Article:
Thursday, November 29, 2007

Podcasty Goodness!

I've been doing a lot of radio and podcasts for Our Gods Wear Spandex. Most of the radio has been little 10 minute segments on talk shows. But I've done some podcasts that go a bit more in-depth.

First up is Shadowdance, with Michelle Belanger and Chris Miller. This one was a lot of fun, Chris and Michelle come from a neopagan background but both know their stuff when it comes to comics. Go download from here.

There's also a podcast called Red Ice Creations, with Henrik Palmgren. Henrik has a great show and we had a great chat about the book and went further afield in the subscriber interview. Check the free podcast here.

Next is Tracy Twyman, former editor of Dagobert's Revenge. Tracy's done a lot of fascinating work over the years and it was a pleasure to finally speak with her. Check it out here.

I also did an NPR show called Sidetrack, though was having quite a bit of trouble with my asthma during it! I'm in the last segment and you can find that here.

There a couple others on the way, but I think this lot will give you a good idea. I must say I've gotten a lot of great feedback from these shows, even the local radio. With only a couple exceptions on a couple radio shows, everybody's read the book and had great things to say about it, so that's been very gratifying. There are a lot of comic fans out there, who aren't bogged down by some of the negative attitudes pervading too much of fandom these days. I hope the ideas in Spandex help to rejuvenate people's interest in the genre and from what I've heard from these people, it seems to be the case.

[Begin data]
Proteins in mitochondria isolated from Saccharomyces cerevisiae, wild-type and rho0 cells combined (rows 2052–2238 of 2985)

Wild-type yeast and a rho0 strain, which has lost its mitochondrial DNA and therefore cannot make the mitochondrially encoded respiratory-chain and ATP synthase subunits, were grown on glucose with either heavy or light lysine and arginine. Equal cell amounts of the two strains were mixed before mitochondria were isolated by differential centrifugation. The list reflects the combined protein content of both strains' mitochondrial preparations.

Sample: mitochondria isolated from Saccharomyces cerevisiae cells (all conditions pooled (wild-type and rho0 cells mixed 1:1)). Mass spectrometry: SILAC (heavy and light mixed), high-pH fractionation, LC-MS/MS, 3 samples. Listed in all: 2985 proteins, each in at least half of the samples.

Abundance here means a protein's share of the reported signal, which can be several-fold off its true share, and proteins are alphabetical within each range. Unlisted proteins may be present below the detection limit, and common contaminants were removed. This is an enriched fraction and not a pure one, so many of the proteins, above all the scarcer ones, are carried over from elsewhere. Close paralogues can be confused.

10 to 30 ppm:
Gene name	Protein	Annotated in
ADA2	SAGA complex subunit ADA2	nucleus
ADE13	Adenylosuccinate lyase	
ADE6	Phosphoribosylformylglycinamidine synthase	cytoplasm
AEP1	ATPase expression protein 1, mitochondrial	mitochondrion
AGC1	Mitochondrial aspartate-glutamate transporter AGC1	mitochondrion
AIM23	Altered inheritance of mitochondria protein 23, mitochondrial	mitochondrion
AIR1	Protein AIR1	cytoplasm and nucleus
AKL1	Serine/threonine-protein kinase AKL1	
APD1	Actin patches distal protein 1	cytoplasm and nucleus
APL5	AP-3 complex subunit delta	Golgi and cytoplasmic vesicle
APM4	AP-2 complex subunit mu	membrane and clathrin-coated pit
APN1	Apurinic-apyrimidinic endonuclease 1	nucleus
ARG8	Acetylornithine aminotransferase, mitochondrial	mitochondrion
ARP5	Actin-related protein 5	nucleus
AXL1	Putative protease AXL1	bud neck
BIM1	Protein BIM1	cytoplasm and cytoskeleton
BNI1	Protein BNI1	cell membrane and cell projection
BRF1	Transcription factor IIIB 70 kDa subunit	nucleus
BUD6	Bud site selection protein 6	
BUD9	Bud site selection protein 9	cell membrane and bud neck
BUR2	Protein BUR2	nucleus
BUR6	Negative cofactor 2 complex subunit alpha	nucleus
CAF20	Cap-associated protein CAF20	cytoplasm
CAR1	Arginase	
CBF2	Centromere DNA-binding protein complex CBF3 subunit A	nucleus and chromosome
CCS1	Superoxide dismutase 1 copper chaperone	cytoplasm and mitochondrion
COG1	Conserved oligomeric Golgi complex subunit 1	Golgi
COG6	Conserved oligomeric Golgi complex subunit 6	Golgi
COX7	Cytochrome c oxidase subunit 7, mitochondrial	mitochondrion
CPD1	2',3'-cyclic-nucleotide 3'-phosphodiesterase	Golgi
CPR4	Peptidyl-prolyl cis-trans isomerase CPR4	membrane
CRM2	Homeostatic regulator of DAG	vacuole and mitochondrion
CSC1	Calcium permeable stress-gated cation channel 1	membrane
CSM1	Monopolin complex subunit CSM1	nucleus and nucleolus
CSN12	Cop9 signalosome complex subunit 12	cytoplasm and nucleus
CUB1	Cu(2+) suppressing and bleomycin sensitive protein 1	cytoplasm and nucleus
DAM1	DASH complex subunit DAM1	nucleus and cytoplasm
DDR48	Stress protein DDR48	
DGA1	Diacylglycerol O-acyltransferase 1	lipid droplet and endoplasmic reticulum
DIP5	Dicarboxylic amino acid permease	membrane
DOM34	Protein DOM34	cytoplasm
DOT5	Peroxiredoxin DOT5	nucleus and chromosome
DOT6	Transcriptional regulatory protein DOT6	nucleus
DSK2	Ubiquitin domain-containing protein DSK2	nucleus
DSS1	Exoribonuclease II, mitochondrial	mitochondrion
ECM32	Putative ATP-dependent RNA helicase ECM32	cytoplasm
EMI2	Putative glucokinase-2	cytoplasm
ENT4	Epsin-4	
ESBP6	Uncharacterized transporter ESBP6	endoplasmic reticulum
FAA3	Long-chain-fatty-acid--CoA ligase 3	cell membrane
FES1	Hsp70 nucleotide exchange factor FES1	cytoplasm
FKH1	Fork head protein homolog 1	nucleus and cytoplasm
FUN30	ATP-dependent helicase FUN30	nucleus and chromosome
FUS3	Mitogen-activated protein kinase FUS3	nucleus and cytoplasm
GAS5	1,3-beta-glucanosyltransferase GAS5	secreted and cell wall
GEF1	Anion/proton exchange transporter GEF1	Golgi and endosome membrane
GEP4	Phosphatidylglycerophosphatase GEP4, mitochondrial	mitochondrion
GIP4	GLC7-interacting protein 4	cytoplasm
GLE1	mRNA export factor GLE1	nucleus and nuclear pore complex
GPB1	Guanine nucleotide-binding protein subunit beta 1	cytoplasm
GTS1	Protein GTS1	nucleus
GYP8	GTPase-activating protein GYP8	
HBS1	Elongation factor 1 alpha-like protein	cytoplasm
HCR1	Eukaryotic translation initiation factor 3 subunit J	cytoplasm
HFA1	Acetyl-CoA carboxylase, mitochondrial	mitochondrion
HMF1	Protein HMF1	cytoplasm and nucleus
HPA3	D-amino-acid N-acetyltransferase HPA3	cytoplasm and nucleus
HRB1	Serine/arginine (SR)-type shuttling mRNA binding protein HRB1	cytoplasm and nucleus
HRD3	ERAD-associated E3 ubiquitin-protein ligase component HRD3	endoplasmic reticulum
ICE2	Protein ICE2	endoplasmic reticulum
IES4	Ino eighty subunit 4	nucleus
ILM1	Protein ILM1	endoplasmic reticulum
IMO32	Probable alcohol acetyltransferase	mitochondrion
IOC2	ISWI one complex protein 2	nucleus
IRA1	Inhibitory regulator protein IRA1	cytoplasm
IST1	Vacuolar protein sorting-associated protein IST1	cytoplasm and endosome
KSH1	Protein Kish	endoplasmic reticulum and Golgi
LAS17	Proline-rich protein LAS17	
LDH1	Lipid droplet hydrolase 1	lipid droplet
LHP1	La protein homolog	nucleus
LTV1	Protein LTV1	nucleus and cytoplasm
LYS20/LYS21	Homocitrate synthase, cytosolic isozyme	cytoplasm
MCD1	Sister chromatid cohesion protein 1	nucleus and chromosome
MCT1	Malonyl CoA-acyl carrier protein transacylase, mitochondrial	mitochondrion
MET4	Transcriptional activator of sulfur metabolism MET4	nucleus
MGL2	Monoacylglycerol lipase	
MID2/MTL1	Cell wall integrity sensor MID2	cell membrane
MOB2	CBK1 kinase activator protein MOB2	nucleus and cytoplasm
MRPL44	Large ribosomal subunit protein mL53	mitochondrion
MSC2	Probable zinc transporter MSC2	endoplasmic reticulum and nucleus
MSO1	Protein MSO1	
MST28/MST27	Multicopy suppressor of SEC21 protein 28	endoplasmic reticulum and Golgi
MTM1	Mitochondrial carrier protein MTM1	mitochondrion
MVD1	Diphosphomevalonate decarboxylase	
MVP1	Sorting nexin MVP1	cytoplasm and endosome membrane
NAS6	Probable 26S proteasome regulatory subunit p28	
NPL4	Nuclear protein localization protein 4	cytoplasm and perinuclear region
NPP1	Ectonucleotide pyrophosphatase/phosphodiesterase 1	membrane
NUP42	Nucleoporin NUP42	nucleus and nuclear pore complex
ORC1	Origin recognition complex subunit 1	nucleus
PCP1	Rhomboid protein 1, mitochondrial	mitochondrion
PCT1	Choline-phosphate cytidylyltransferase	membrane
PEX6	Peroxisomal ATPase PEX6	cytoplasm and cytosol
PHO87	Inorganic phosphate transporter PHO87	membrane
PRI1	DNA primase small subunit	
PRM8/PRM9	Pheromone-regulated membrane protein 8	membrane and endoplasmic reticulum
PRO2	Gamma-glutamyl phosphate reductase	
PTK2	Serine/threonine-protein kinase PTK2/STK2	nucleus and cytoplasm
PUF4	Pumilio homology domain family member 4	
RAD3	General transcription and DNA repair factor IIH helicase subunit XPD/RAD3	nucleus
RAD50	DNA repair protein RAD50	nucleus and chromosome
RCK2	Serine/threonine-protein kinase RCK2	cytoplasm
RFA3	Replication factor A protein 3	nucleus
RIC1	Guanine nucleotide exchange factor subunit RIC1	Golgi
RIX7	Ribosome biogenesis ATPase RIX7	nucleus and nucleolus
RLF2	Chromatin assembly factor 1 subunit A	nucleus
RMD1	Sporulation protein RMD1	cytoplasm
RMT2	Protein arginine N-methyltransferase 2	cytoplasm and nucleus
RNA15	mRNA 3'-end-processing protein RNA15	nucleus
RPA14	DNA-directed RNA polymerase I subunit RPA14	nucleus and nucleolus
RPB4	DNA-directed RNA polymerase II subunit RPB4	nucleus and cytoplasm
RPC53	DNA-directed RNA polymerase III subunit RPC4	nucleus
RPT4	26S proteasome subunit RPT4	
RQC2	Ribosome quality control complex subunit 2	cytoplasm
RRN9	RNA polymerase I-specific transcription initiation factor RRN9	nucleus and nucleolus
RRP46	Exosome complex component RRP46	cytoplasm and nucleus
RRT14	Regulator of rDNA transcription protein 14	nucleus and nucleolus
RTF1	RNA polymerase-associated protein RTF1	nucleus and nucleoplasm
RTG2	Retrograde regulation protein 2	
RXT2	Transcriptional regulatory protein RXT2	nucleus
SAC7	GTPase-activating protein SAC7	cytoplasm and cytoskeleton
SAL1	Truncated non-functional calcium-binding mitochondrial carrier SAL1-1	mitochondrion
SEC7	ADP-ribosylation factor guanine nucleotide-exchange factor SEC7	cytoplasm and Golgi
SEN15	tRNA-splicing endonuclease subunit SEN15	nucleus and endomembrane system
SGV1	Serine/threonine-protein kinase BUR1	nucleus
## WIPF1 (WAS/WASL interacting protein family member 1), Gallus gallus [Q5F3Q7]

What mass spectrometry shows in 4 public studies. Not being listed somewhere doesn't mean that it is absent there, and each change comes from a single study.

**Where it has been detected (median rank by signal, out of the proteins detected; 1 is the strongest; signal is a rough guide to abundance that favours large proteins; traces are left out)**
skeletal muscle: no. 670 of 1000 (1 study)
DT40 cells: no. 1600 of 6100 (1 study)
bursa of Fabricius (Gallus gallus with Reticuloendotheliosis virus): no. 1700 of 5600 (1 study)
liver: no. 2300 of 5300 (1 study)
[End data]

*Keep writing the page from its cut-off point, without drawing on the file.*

This is encouraging, because a recent visit to the Big Apple Con offered some disturbing portents. There were barely any fans under 30 in the dealer rooms or artist alley. Comics are doing fine and superheroes are doing fine, but superhero comics need a youth transfusion and need a bit sunshine. Compared to my pilgrimage to Dragon*Con, there seemed to be a startling lack of community at Big Apple, and most patrons seemed to be men in their mid-40's, dressed in gray or black clothing, mostly alone or in groups of two. This is a fairly large show in the backyard of Marvel and DC at a time of year when cons used to clean up. I got the feeling if two of the Heroes hotties hadn't been there, that show would have been dead. There's a lot of work to be done to broaden the appeal of the genre and a lot of fans out there don't seem to be too welcoming to new blood or new ideas. There are a lot of options out there, and fans should realize that they are ambassadors for the genre and the medium. I was struck by how open and warm and friendly most of the fans at Dragon*Con I met were, and think the reading end of the fan spectrum could use a bit of that now. I have high hopes for the digital initiatives in the offing, something I've been clamoring for for years. I have three kids and all of them spend most of their leisure time online. There's no going back. The stories, the attitudes, the flavor of the medium is going to change. That's incredibly exciting to me but, sadly, threatening to others.

1 comment:

  1. Just read an article of yours on CBR - very good stuff. You have an interesting take on comic book mythology, and I like it.

    Can't wait to read your book.